Motivated by the tragic events involving DUI fatalities earlier this year, the Legislature is considering major changes to the State's DUI laws. These changes will likely go into effect later this year.
The most pronounced changes to the law will likely relate to increased jail terms for “repeat offenders” and increased use of ignition interlock devices. Presently, mandatory minimum jail terms for repeat offenders escalate from 30 to 120 days based on the number of prior convictions within a seven year period. A fifth DUI in 10 years is a felony offense with a standard range of 22-29 months. Under proposed changes, the mandatory minimum jail terms for repeat offenders will begin at 130 days and can go as high as 280 days based on the number of prior convictions within a seven year period. A fourth DUI in 10 years would be a felony offense with a standard range of 22-29 months. (Substitute House Bill #2030) The legislature intends to create a “24/7” program to allow persons to serve a portion of these jail sentences out of custody; but it remains to be seen what this program will look like, who will run it, and most importantly – how much it will cost.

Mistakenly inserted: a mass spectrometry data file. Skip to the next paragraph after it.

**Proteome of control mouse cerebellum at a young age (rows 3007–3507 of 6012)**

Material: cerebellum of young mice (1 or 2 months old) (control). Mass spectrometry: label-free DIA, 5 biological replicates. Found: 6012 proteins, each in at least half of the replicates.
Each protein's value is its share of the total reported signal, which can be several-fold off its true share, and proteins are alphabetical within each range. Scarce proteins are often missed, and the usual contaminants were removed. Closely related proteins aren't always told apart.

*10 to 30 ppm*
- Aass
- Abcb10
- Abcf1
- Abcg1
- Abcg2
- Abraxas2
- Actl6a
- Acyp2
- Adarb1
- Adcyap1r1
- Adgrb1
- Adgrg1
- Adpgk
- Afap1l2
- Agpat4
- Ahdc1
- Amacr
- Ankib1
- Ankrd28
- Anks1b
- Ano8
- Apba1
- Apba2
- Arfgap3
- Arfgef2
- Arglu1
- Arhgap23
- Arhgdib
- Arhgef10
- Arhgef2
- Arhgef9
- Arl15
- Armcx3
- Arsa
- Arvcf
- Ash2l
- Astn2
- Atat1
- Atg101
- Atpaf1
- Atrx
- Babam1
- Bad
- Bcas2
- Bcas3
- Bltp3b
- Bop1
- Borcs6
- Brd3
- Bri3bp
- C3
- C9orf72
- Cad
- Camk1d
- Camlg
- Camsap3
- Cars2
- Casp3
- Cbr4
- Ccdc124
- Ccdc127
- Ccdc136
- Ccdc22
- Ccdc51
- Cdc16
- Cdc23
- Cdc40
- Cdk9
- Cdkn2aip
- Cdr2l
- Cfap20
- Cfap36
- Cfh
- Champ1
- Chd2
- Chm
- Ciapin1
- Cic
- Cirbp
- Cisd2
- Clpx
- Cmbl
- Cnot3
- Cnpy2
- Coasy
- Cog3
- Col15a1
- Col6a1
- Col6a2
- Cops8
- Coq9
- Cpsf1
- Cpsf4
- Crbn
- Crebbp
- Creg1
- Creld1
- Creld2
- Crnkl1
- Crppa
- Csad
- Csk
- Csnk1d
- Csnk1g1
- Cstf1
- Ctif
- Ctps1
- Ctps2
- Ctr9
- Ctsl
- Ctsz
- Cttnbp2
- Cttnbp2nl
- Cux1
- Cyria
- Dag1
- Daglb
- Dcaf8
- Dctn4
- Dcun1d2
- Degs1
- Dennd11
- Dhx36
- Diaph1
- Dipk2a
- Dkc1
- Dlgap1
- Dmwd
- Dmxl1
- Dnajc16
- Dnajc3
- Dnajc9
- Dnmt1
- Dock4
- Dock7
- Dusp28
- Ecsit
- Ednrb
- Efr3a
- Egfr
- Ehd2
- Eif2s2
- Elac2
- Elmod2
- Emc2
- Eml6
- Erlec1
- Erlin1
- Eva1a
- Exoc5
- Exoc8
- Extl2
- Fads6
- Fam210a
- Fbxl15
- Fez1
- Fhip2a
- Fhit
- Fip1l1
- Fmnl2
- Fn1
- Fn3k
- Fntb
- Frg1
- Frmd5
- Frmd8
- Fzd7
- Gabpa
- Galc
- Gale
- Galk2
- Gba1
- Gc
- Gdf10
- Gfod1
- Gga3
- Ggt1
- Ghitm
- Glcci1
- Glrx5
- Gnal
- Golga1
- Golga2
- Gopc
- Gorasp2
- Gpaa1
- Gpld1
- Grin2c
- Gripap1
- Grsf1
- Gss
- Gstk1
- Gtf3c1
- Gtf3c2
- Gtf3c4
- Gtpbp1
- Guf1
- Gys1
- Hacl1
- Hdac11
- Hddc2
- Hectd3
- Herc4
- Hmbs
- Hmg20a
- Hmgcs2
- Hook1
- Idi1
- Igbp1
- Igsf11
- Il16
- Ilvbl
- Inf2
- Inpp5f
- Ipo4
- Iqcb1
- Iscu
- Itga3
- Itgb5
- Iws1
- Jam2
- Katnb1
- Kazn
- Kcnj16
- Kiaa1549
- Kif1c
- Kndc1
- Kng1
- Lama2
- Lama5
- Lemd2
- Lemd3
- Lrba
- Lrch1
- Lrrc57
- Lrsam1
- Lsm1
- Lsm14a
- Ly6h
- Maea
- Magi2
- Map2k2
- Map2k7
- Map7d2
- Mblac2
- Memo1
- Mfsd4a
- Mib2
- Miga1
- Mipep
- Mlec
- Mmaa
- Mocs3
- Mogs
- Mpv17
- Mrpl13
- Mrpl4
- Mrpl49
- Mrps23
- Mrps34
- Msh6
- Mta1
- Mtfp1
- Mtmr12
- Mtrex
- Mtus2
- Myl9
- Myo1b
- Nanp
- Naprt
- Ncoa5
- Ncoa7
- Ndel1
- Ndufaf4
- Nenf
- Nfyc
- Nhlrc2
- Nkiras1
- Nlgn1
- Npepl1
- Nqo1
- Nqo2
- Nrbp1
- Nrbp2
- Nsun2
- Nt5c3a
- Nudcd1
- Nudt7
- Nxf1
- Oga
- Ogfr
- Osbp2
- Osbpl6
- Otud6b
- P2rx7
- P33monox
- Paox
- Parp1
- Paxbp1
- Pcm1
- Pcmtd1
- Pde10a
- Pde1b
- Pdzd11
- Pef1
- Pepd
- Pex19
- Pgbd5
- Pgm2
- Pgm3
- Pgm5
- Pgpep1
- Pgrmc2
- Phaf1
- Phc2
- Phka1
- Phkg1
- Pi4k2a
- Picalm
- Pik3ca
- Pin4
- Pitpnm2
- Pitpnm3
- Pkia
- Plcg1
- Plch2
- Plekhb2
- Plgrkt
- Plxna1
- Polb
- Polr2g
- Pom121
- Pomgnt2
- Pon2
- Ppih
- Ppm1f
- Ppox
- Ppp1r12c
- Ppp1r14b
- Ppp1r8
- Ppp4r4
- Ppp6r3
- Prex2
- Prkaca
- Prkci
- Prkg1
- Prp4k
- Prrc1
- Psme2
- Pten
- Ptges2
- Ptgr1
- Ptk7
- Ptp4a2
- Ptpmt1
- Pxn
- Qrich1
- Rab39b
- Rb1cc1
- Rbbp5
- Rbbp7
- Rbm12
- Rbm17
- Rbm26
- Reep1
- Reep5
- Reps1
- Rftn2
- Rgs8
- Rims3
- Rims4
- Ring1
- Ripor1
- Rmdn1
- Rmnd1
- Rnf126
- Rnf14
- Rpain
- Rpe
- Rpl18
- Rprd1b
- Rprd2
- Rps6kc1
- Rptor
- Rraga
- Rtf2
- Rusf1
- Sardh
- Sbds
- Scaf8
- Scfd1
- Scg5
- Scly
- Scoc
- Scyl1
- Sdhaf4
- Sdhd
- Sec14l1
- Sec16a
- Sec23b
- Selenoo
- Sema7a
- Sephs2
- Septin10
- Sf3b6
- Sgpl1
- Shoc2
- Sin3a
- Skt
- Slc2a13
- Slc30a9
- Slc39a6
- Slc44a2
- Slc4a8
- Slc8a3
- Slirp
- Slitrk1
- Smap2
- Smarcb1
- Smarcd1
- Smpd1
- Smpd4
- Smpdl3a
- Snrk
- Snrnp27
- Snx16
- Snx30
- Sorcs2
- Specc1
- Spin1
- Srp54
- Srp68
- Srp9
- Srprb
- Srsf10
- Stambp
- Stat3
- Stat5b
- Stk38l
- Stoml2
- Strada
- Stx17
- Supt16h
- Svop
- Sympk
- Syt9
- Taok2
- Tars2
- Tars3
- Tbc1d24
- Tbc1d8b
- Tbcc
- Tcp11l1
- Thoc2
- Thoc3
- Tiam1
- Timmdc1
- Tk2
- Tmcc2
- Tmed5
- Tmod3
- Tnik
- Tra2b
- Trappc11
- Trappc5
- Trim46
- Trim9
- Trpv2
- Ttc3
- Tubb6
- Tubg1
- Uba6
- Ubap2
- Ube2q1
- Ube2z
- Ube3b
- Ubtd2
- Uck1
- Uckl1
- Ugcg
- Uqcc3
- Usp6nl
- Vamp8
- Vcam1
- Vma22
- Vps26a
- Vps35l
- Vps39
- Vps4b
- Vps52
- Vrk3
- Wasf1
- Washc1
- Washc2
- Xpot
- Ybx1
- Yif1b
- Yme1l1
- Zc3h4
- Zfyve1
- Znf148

It is also anticipated that the ignition interlock laws will change as well. For repeat offenders, the legislature wants to require immediate impoundment of the person's vehicle upon arrest, and require that the vehicle may not be released from impoundment until it is installed with an ignition interlock device. The legislature may also eliminate the employer vehicle exemption from the ignition interlock law; meaning persons who drive a vehicle owned by their employer may have to install the ignition interlock device in the employer's vehicle.
Right now, the legislature is considering several proposed law changes covering a wide range of issues. No one knows what the final legislation will look like. Our office is keeping apprised of this legislative undertaking, and we will post appropriate updates on our website as it becomes more clear how the new law changes will impact Washington drivers.